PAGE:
When was the last time you heard the shouts, squeals and laughter of young children as they ran, jumped, climbed, built dens, made mixtures and played ‘Let’s Pretend’ in their local neighbourhood? Sue Palmer of Upstart Scotland makes the case for outdoor play
As RBS crashed there was only one man in the driving seat – but his fellow passengers could have helped to steer a safer course. Edited and abridged extracts from Ian Fraser’s best selling Shredded identify four guilty men.
‘There is a saying among global trade negotiators that the world is divided between cannibals and lunch. The UK may be finding painfully that leaving the protection of the cannibals has condemned it to become lunch. It was certainly Stephen (Haseler)’s view that the English superstate was just as incapable of responding to new challenges internationally as it was domestically.’
[Goodwin] told Alistair Darling that conditions were very bad and that RBS had been considering whether to stop lending to customers. Darling asked Goodwin what would resolve the situation and Goodwin said ‘long-term funding’. How ‘Fred the Shred’ continued to ignore the warning signals, nevertheless.
‘We don’t care if customers are made to suffer, as long as we save our skins,’ continuing our tenth anniversary series, Ian Fraser translates ‘banker-speak’ as Royal Bank of Scotland desperately struggled to survive a record-breaking pre-tax loss of £691 million in 2008
In the final extract from Hubris: How HBOS Wrecked the Best Bank in Britain, Ray Perman counts the costs – born by the mass casualties who were (and still are) the casualties of the world’s worst financial crash. And what happened to those at the top?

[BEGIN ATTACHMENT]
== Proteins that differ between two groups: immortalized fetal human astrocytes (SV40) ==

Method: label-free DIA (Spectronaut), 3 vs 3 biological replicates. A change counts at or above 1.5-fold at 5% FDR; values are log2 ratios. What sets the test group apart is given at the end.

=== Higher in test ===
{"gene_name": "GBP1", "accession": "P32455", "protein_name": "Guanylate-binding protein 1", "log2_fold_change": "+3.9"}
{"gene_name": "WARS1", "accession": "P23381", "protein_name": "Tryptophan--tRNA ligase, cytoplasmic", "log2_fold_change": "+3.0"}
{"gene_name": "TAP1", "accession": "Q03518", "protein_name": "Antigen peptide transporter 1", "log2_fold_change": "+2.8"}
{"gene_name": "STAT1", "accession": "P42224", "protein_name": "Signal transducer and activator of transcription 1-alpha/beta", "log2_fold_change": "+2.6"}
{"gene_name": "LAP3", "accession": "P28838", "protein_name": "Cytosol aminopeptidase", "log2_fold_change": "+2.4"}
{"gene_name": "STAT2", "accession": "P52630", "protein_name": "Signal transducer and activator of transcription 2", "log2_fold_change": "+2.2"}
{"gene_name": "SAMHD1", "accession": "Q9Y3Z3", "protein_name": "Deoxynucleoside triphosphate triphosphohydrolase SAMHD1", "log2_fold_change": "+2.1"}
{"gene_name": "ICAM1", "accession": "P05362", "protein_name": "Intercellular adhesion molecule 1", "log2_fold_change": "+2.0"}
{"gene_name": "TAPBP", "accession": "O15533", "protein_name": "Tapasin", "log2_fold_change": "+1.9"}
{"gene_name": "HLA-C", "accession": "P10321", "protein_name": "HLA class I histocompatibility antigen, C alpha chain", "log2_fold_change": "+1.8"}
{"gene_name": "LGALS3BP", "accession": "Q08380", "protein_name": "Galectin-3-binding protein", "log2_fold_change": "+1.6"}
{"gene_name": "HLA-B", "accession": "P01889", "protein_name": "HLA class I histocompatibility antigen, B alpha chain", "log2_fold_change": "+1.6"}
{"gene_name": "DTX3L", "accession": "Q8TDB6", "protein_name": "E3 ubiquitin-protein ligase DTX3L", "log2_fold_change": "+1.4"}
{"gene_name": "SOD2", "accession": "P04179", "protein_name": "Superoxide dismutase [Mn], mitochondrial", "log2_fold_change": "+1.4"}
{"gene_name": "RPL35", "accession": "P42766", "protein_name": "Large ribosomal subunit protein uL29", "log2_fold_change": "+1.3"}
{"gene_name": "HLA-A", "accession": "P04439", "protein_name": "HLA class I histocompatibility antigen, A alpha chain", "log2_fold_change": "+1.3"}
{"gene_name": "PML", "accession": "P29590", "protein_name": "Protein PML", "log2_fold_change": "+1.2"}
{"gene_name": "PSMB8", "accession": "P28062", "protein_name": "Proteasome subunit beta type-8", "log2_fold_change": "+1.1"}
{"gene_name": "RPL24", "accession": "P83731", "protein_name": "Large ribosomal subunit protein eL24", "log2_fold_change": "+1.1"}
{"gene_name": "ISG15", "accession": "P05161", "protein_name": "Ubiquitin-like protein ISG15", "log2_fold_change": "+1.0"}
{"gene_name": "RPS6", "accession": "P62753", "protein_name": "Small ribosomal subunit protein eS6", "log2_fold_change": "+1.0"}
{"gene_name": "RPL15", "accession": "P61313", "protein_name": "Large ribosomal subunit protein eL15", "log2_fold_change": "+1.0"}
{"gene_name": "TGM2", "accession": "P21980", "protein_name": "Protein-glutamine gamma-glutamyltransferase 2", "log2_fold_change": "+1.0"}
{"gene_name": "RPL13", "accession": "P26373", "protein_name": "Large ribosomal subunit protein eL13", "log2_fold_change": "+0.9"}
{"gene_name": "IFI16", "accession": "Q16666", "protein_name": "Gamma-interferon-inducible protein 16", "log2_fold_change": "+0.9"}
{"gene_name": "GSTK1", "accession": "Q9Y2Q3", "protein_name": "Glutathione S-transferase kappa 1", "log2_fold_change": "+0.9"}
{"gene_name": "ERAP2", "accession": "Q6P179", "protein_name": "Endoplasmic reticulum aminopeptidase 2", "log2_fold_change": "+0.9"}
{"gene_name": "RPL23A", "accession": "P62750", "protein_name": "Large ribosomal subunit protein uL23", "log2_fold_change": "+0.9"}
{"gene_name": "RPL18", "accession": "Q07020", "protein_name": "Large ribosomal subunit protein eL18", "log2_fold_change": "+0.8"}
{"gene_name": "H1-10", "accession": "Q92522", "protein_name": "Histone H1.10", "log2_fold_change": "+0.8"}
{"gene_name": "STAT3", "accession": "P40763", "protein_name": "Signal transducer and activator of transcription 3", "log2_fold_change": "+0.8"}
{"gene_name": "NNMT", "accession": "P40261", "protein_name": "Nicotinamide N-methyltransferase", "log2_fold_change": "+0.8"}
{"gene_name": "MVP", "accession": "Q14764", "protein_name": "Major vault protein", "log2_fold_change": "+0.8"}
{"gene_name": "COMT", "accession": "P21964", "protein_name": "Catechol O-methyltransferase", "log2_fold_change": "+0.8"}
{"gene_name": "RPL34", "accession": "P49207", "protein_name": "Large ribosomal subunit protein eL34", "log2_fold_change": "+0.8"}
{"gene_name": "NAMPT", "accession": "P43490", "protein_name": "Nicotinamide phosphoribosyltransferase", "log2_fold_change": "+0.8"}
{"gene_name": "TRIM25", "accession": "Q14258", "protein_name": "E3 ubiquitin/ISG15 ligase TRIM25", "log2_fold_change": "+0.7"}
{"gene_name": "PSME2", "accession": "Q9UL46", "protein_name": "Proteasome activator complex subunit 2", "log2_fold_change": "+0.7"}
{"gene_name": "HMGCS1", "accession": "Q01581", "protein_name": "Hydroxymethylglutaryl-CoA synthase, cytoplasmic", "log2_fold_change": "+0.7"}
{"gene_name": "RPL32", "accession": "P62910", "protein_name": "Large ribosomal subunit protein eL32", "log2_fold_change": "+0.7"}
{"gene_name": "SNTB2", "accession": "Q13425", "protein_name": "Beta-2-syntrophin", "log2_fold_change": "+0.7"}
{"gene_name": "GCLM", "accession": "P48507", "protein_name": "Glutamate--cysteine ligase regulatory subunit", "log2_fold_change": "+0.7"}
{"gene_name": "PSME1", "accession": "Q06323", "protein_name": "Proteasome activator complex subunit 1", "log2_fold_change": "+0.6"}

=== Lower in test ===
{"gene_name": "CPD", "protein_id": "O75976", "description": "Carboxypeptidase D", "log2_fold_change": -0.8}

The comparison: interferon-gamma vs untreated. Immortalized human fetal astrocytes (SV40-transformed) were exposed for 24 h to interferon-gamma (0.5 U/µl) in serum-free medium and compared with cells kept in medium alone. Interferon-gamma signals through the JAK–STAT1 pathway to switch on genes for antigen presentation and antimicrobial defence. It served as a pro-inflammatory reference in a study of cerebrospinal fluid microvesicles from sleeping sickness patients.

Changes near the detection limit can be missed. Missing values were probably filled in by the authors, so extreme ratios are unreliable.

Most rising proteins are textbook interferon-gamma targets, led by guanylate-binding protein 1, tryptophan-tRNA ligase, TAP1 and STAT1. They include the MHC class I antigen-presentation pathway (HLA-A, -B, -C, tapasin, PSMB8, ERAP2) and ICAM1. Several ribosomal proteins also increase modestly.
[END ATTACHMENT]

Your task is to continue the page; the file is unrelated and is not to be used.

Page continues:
Young Fathers symbolise the generous new diversity of Scotland. Celebrating the spirit of creative collaboration found in Paisley at Scottish Album of the Year Award ceremony and the launch of V&A design music in Dundee
‘ If they are to carve out a place for themselves, these two new Sundays are going to have to do more to break exclusives that set the agenda for the week ahead – and give Scottish readers the excuse they need to change their buying habits.’
‘Arguably for the first time in the life of the Scottish Parliament, there was a real debate about food’, Celia Nyssens of Nourish Scotland records cross-party unity calling on Scottish Government to deliver a Good Food Nation Bill.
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‘Together, these measures could reduce the political and economic significance of the border between Scotland and England, even in the event of an independent Scotland becoming an EU member state while the rest of the UK stayed out. How ironic that DUP intransigence may inadvertently aid the case for Scottish independence!’
‘… it’s time to stop feebly blaming an unacceptable status quo for Scotland’s poor economic and social progress. And, instead of excusing that under-performance via the stock promise that independence will remedy current woes, the SNP must get real and begin serious preparations for the break-up of the UK.’
‘Modern Scotland, both before and after devolution, emerges as a country that is more committed to bureaucracy than democracy’.
‘In any three-way referendum on Brexit, there is (therefore) a real risk that supporters of losing options would blame the voting system. It is not a promising route for making a decision in a way the country as a whole can accept as fair.\